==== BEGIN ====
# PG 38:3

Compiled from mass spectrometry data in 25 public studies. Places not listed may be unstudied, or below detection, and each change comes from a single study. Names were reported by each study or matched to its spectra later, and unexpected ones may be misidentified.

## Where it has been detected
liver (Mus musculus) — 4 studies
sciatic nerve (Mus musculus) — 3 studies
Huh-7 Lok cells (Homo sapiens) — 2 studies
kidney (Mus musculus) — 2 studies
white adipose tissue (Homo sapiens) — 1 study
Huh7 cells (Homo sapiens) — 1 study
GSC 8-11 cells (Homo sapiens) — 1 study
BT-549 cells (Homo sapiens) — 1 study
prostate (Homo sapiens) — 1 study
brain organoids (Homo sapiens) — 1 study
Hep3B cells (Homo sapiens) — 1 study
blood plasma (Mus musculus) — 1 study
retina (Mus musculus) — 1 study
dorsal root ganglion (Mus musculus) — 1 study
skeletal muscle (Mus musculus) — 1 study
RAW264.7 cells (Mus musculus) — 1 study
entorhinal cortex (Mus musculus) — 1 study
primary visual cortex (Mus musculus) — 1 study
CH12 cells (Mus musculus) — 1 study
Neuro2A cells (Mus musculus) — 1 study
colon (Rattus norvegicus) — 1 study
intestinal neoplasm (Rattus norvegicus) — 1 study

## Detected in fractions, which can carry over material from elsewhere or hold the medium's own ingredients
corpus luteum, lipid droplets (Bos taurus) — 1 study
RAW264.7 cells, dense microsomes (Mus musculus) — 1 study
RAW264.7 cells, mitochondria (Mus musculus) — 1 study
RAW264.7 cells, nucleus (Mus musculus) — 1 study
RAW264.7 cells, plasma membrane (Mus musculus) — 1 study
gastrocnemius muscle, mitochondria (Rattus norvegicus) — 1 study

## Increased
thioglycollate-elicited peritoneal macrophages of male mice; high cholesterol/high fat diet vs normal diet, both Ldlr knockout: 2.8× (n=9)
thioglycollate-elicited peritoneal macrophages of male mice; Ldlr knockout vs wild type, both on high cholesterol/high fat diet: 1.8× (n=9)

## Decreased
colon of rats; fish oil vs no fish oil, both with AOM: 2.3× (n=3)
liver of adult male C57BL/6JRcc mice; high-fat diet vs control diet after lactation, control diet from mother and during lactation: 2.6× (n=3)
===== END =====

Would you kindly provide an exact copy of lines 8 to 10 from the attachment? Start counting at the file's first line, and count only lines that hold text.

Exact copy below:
white adipose tissue (Homo sapiens) — 1 study
Huh7 cells (Homo sapiens) — 1 study
GSC 8-11 cells (Homo sapiens) — 1 study